Maharashtrian Food Fest:Aaji chi Bhatukli

At the Maharashtrian Food Festival organised by the Pu La Deshpande Academy and the Maharashtra Govt was a unique exhibition called "Aajichi Bhatukli" Aaji meaning grandmother and Bhatukli meaning a miniature collection of kitchen and household items".As children,my cousin Supriya and I would play house with her stainless steel set.Years ago, she got married and moved to the US.The Bhaatukli is now with her there




On display at the Ravindra Natya Mandir at Prabhadevi,Mumbai was a metal drum used to store water,with taps to fill buckets to use for bathing.No continous running water then as is still the case in some urban cities







Metal items for pooja reminded me of Supriya's stainless steel flower basket which she used to collect fragrant and colourful Hibsicus and Parijat flowers from the garden to offer God.







Stoneware reminded me of the rather expensive versions in the market today.If only we had continued those!











Tamba or Brass cookware was common and considered good for health.











Ghusan Khamb was used to churn butter from milk....does remind you of Yashodamai and Lord Krishna









Pots used to churn buttermilk and store it looked oh so pretty!









In some Maharashtrian homes,you will still find metallic buckets and some wide vessels are now used in hotels to float flowers









Polpats were used to roll out chappatis and still are.Of course there are Roti makers for convenience.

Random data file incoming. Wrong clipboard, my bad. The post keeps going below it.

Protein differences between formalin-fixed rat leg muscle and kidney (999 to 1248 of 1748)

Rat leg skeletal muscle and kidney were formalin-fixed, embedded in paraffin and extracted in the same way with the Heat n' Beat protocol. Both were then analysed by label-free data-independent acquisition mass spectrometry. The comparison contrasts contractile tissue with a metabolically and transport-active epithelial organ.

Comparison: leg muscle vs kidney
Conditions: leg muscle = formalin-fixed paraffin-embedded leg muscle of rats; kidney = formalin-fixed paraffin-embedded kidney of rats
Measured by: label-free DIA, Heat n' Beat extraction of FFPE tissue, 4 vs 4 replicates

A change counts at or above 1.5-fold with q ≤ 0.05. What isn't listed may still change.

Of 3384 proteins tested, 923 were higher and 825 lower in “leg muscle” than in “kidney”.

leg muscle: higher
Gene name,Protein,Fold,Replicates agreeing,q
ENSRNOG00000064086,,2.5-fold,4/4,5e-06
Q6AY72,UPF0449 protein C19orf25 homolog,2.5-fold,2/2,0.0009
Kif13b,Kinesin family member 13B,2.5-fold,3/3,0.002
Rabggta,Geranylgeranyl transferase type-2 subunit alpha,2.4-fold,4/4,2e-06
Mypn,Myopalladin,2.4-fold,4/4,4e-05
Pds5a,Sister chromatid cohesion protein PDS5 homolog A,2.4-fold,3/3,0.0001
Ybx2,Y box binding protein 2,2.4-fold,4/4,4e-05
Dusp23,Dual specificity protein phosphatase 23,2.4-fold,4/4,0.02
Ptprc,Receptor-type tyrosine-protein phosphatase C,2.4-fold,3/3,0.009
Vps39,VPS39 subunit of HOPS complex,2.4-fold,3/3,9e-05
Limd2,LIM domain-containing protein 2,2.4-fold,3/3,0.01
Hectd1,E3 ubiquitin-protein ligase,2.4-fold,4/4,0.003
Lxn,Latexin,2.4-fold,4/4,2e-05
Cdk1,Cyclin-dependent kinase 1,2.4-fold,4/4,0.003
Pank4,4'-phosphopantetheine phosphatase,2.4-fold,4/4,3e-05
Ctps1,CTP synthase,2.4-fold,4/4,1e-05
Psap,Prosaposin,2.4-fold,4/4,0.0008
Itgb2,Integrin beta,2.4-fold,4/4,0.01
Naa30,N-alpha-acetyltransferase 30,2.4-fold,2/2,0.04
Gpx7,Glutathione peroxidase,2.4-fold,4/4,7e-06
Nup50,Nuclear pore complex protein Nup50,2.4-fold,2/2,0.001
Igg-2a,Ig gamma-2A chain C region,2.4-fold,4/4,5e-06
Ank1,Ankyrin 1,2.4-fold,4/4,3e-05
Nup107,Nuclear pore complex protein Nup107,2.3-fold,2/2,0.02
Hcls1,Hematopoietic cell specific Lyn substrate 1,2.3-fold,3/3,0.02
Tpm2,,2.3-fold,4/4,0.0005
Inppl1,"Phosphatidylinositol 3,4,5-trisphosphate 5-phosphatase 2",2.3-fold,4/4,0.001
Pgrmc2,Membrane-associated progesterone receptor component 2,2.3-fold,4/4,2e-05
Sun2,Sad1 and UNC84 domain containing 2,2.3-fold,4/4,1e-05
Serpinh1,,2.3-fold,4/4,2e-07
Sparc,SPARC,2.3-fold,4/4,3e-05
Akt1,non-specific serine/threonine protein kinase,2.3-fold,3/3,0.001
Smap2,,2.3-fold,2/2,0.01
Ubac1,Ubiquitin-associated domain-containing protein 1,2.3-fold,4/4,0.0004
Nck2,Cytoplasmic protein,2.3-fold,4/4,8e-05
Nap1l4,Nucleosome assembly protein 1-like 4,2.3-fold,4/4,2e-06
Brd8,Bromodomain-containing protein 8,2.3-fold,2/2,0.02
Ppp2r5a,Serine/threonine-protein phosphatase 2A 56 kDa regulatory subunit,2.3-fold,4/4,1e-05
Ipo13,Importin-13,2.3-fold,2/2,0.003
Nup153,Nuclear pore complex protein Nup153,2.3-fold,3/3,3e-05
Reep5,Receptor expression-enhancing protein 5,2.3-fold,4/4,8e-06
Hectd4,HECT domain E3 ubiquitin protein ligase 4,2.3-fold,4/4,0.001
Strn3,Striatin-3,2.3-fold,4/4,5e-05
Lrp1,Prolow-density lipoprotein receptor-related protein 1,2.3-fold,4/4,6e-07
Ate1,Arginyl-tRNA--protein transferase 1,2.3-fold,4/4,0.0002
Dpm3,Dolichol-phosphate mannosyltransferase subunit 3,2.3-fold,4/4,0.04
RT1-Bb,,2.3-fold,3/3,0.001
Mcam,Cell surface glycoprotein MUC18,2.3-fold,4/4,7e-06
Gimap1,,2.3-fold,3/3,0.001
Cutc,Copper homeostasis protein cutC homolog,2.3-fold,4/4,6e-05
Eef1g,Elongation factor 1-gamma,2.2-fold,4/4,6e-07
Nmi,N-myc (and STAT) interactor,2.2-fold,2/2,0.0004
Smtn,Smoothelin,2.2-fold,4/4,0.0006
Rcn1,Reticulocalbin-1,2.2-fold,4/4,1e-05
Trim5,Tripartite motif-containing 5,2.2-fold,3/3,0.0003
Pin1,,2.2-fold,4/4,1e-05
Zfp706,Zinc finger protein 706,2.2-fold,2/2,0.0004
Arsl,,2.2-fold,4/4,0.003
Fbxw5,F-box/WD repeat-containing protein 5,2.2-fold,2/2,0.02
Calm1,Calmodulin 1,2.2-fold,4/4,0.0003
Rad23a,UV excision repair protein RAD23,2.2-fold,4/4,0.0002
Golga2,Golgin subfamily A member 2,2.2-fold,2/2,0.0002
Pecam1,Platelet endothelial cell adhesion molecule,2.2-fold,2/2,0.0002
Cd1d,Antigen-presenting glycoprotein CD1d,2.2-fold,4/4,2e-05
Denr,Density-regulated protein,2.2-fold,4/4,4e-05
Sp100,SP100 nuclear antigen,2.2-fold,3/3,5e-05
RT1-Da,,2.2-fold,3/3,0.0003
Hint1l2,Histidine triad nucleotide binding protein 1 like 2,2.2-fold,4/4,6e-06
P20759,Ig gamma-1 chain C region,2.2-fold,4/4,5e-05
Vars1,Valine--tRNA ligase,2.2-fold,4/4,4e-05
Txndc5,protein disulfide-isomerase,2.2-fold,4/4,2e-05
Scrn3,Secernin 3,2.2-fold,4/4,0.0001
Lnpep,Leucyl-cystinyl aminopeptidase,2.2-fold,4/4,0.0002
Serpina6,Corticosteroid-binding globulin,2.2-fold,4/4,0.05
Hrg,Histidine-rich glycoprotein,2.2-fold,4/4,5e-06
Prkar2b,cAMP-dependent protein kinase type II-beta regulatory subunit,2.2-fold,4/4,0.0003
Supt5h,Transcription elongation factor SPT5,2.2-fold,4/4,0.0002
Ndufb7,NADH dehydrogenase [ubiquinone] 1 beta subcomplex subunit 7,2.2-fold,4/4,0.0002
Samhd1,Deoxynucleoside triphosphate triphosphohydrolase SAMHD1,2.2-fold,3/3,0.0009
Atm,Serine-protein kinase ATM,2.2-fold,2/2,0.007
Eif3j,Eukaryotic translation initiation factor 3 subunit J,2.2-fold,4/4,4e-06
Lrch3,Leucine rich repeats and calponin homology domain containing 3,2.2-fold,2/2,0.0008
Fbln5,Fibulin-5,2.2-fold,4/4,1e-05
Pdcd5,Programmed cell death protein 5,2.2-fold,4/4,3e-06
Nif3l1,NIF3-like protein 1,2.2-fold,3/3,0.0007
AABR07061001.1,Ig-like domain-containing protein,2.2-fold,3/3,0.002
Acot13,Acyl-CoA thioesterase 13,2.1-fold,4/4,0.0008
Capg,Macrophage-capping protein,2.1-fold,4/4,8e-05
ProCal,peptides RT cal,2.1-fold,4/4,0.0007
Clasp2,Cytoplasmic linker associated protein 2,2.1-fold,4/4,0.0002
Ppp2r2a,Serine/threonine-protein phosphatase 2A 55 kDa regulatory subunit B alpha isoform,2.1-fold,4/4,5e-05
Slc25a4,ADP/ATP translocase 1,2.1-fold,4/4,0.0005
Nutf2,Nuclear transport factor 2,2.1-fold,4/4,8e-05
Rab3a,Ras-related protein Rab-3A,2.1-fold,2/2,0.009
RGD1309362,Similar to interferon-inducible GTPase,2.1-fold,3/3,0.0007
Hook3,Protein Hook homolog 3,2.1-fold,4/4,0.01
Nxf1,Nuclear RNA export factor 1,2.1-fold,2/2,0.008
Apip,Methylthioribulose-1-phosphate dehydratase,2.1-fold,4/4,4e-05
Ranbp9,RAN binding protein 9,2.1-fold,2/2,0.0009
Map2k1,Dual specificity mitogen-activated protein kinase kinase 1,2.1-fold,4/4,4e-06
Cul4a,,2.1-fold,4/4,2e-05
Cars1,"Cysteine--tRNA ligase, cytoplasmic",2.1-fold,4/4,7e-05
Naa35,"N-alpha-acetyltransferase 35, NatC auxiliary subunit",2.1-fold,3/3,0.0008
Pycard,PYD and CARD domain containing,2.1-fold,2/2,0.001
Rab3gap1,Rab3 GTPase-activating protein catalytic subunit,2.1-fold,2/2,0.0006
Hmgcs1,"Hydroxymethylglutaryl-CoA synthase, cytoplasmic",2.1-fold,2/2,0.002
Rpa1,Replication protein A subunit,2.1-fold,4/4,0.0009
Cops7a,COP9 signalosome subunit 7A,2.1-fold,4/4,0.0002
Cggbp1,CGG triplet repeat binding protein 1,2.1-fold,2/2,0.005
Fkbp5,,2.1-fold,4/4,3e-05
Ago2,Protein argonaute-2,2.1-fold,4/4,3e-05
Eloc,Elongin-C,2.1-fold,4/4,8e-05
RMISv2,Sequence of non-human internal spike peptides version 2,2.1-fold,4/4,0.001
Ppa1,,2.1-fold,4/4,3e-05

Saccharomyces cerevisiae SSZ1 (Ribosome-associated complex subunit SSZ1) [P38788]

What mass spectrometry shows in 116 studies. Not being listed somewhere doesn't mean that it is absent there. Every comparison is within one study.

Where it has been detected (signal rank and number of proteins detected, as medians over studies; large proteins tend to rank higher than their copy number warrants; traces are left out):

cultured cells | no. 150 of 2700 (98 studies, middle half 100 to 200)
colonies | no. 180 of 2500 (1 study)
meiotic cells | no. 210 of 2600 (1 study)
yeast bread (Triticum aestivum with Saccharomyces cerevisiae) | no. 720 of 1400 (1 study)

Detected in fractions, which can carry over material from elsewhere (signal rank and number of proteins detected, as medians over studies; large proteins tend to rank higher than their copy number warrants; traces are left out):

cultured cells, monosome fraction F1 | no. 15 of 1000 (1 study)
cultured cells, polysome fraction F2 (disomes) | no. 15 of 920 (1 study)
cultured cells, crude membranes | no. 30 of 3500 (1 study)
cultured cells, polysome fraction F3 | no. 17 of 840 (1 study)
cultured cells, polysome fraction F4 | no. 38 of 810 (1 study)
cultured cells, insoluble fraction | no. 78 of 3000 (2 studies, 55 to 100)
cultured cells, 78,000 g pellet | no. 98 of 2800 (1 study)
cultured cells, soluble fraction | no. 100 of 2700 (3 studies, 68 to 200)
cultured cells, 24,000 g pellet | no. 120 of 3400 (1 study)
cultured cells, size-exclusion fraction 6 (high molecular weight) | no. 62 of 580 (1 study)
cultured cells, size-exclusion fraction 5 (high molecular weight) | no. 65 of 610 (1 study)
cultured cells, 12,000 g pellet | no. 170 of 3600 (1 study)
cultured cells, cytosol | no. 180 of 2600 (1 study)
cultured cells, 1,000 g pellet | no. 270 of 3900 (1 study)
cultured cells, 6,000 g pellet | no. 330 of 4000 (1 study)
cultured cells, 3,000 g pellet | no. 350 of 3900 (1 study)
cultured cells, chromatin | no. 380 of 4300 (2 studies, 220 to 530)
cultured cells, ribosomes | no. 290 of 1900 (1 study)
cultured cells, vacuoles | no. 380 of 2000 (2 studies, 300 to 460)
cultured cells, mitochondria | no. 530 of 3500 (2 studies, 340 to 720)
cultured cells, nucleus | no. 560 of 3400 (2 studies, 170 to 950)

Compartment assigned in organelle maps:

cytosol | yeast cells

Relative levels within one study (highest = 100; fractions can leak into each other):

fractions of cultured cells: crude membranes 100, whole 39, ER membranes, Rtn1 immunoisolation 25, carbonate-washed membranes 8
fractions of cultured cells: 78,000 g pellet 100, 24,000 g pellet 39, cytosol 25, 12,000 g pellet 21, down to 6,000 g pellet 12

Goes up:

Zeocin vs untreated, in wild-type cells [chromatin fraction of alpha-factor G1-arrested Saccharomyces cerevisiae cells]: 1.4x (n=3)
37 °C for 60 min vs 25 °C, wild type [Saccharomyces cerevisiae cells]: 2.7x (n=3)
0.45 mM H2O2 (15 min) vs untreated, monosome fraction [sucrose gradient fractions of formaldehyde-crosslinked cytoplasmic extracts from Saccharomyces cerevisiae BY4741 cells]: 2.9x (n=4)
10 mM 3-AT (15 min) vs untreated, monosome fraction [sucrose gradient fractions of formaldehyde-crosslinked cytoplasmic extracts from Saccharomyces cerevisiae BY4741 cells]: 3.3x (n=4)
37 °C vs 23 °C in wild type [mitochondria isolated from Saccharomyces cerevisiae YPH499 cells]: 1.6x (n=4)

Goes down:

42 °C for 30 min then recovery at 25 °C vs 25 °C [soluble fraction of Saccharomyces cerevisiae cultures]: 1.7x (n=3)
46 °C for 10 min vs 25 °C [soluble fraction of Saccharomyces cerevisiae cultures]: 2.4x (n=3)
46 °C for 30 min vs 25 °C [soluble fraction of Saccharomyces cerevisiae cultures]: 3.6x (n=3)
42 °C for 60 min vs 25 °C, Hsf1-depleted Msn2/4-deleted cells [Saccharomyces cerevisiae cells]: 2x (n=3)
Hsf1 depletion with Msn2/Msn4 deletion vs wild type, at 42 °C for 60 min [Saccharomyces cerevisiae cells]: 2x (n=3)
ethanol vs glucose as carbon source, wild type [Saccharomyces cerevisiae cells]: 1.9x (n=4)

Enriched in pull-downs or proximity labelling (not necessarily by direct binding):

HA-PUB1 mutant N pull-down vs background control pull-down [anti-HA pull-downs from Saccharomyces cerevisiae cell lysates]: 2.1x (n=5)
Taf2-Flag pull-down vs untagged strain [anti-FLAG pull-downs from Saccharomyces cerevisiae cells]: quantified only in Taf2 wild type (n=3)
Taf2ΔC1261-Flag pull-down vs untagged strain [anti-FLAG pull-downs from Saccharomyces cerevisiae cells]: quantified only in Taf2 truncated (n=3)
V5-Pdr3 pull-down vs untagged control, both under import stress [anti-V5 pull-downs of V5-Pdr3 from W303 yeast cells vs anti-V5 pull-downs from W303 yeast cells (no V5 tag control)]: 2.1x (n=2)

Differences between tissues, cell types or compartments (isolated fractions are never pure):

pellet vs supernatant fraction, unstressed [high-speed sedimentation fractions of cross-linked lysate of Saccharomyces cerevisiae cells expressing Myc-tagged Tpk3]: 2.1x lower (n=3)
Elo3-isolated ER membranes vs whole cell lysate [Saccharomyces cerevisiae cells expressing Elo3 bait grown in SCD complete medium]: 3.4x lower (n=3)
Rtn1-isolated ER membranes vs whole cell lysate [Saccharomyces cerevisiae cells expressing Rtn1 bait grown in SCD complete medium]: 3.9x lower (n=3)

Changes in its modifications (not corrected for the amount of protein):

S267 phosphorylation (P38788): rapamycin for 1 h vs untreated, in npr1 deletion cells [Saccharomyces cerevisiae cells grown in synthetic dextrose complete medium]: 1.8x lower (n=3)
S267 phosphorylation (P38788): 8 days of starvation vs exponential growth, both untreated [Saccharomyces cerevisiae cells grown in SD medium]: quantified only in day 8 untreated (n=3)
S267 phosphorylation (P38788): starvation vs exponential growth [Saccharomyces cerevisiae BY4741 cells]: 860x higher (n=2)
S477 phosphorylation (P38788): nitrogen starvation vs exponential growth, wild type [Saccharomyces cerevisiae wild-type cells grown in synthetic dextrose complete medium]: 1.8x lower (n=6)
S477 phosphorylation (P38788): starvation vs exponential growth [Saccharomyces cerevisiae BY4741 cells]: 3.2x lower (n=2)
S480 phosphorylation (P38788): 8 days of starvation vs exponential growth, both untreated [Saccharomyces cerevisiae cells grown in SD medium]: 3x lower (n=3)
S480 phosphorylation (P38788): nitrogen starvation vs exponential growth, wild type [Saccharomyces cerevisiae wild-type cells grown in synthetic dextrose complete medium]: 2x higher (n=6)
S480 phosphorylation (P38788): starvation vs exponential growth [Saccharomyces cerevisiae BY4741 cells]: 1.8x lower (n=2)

No gas stoves then...only chulas made of bricks in which charcoal,sticks or cow dung was burnt.
















We still have a Pata-Varvanta at home to grind masalas....my mother insists the taste is better that way







Silver Bhatukli was available for exhibition and sale here.












Soops made of cane were used to separate the chaff from the grain.Still used in wedding ceremonies to symbolise prosperity.








The Dagdi Ukhad was used to pound masalas.My East Indian friend Joan tells me of how Bottle Masala was pound by women in Old Bandra and the aroma was smelt miles away.







Handheld Shev makers for making shev or sev were used then








Villyas were used to grate coconut and cut fish.We have one.It is also seen in fish markets.







The Sancha or the Tongs are still use today







Zara or the Slotted Spoon is also a part of current day Indian kitchens






The metal balance used for measurements is still seen today in Indian markets







Games like playing marbles outdoors are so much preferable to playing video games indoors.A lovely display of olden times games is on display at the Mumbai city museum...the Bhau Daji Lad Museum at Byculla






The Bechki or Galol was something my father used in his childhood to knock fruits from trees.





Here's a game that reminds us that the Maharaja has been around for a long time!!





A gramophone ..."if music is the food of love,play on..."







The man behind it this lovely journey into the past ...Vilas Karandikar.Sir,we cannot thank you enough!!


Comments

Vidya said…
Picture number two, the metal drum is actually a boiler. The tube in the centre is where the fire was lit, and the water surrounding it got heated. I still have our family's boiler, now used only for display purposes!
Sassy Fork said…
thanks Vidya...wow,that's interesting!
archana said…
I also saw the bhatukali exihibition.
a trip down memory lane for sure.
i remember supri and her little "bhandi", later they were passd on to rishika her niece.
and subsequently to avanika her daughter.She was playin with them even in USA, just goes to show their timeless appeal in the midst of glitzy toys. In your face Fisher price....
Reeta Skeeter said…
ooh awesome...your post reminds me of my days in Pune and the modaks during ganpati :)
Sassy Fork said…
Archana :)

Reeta,so glad it brought back fond memories
Madhukanya said…
really fantastic !!
Seema Awasthi said…
i want to buy a set of bhatukali ,from where i can get plz suggest..
Sassy Fork said…
Tulshi Baug,Pune is where you can.Seema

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